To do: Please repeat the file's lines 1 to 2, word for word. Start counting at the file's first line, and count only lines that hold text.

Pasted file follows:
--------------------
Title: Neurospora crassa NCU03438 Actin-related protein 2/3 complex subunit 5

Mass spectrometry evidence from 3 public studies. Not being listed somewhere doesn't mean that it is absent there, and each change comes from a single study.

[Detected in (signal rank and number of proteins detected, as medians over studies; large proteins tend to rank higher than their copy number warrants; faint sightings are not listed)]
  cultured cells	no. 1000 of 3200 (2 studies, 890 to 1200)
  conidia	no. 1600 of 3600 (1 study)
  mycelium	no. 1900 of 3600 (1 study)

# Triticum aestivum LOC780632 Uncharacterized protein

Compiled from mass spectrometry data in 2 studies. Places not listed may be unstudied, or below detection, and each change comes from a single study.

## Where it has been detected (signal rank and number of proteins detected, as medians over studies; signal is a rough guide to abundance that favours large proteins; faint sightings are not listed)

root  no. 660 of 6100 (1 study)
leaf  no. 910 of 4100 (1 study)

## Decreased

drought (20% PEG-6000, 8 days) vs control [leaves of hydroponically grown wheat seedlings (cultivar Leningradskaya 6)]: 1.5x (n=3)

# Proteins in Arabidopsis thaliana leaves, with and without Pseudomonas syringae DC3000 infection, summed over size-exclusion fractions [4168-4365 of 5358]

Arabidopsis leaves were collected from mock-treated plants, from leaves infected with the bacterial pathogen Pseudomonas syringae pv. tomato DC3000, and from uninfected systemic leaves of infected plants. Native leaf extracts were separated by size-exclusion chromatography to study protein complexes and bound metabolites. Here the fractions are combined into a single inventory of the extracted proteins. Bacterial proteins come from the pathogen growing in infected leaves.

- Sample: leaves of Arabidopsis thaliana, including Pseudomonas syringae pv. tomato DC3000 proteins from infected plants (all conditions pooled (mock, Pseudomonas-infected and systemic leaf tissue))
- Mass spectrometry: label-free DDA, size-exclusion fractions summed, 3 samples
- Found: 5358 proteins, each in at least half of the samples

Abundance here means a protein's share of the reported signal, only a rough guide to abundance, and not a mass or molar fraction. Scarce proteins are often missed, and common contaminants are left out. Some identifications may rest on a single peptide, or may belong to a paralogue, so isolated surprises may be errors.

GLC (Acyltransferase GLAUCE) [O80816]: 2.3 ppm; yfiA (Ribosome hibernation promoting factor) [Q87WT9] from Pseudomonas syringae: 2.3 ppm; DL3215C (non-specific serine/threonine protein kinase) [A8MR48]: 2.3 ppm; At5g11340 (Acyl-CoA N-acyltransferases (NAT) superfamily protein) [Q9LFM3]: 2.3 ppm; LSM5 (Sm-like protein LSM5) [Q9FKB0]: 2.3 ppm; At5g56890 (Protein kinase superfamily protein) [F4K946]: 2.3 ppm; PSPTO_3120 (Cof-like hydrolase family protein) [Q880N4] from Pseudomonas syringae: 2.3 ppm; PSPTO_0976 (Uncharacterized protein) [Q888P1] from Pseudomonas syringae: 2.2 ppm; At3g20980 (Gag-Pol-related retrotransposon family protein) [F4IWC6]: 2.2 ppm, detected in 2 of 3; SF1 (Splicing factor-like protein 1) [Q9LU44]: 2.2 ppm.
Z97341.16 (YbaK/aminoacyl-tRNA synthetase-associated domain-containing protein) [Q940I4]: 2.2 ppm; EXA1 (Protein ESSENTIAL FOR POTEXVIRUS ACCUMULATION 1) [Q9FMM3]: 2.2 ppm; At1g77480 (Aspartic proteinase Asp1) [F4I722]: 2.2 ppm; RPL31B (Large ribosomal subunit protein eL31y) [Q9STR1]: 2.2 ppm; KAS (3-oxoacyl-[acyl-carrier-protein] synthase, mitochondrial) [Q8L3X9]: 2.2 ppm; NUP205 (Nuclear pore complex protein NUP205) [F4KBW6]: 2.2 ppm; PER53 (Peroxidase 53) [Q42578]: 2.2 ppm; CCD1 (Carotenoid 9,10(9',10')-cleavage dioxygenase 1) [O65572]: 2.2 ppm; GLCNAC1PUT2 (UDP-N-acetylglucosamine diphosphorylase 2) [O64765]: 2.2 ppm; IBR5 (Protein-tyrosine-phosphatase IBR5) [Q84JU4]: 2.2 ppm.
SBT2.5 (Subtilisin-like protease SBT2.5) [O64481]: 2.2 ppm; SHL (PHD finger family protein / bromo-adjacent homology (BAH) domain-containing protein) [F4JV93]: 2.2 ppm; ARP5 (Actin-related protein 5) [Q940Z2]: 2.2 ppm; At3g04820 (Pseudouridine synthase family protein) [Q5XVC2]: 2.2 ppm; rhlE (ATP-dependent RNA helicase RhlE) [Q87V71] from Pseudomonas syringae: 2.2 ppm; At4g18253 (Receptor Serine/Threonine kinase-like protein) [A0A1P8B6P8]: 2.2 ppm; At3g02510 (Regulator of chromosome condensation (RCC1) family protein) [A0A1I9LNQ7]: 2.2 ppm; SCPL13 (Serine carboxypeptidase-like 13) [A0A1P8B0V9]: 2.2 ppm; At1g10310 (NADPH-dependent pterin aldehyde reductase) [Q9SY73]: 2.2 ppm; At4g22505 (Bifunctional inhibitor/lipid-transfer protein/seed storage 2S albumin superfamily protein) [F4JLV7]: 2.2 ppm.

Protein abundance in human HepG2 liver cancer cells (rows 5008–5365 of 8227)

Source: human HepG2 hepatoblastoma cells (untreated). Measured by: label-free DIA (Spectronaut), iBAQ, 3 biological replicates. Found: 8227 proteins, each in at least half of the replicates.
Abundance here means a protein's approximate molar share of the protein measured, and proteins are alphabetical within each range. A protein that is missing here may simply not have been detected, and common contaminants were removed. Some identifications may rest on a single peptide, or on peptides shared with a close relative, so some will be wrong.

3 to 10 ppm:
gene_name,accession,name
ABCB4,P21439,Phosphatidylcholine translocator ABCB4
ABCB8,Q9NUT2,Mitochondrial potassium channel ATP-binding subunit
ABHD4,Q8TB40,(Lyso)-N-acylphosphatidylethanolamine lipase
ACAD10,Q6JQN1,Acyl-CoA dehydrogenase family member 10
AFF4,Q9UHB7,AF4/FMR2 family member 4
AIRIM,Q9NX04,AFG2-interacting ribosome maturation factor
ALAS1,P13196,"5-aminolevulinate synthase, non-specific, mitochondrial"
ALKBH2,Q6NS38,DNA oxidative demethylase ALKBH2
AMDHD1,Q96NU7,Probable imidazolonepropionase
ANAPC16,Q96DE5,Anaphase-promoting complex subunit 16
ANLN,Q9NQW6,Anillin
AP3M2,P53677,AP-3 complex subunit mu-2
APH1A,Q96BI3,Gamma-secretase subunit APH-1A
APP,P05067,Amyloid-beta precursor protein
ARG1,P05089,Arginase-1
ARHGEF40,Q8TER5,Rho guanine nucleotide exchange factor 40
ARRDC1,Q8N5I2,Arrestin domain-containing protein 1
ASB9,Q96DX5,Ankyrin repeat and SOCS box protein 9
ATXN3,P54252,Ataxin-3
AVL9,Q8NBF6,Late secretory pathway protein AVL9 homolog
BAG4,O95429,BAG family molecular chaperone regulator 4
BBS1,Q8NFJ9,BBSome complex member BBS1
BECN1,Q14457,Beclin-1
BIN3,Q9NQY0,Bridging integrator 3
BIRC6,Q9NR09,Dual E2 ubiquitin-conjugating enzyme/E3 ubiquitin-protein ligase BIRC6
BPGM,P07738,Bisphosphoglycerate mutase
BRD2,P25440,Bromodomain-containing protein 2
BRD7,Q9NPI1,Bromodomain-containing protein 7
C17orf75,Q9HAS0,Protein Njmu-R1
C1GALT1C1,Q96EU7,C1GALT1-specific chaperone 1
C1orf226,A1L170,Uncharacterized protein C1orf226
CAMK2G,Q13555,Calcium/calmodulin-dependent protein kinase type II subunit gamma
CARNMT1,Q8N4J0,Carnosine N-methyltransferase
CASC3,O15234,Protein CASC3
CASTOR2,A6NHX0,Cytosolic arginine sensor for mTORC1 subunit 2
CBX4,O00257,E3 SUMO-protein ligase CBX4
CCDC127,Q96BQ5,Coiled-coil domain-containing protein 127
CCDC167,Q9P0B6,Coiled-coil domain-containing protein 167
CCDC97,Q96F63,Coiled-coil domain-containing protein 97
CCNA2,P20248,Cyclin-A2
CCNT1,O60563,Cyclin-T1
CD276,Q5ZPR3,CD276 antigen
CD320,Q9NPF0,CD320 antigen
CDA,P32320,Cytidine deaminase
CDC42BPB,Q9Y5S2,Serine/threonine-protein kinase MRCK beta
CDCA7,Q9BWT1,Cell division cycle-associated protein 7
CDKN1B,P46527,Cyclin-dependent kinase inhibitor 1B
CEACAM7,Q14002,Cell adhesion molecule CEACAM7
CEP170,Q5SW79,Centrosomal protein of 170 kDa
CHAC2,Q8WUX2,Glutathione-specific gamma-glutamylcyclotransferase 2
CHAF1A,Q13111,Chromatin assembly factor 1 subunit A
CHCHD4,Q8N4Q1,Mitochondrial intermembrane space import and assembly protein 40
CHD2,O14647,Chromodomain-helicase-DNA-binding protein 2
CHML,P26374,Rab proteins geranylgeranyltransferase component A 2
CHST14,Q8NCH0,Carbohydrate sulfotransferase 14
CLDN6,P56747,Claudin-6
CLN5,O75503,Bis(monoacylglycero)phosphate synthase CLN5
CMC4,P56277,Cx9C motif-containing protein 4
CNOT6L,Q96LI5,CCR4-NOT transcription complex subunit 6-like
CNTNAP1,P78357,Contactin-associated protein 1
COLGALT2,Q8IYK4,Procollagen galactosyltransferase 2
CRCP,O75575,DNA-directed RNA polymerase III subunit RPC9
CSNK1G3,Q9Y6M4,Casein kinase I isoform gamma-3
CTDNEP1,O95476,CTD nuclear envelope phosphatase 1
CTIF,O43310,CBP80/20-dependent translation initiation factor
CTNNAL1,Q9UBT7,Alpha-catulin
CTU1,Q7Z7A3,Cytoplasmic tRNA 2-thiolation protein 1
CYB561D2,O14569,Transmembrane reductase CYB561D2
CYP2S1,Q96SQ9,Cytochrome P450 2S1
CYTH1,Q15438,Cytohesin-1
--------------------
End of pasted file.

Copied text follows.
Title: Neurospora crassa NCU03438 Actin-related protein 2/3 complex subunit 5

Mass spectrometry evidence from 3 public studies. Not being listed somewhere doesn't mean that it is absent there, and each change comes from a single study.